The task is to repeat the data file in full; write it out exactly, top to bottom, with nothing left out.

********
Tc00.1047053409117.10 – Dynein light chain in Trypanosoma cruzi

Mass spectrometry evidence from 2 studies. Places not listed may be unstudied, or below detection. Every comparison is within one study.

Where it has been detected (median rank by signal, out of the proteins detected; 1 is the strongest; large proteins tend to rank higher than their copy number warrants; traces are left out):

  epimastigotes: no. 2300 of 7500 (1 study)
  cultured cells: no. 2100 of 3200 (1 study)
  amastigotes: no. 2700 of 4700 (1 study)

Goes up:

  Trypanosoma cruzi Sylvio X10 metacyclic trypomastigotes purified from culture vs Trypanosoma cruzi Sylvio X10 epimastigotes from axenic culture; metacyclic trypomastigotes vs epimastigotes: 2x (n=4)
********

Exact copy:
Tc00.1047053409117.10 – Dynein light chain in Trypanosoma cruzi

Mass spectrometry evidence from 2 studies. Places not listed may be unstudied, or below detection. Every comparison is within one study.

Where it has been detected (median rank by signal, out of the proteins detected; 1 is the strongest; large proteins tend to rank higher than their copy number warrants; traces are left out):

  epimastigotes: no. 2300 of 7500 (1 study)
  cultured cells: no. 2100 of 3200 (1 study)
  amastigotes: no. 2700 of 4700 (1 study)

Goes up:

  Trypanosoma cruzi Sylvio X10 metacyclic trypomastigotes purified from culture vs Trypanosoma cruzi Sylvio X10 epimastigotes from axenic culture; metacyclic trypomastigotes vs epimastigotes: 2x (n=4)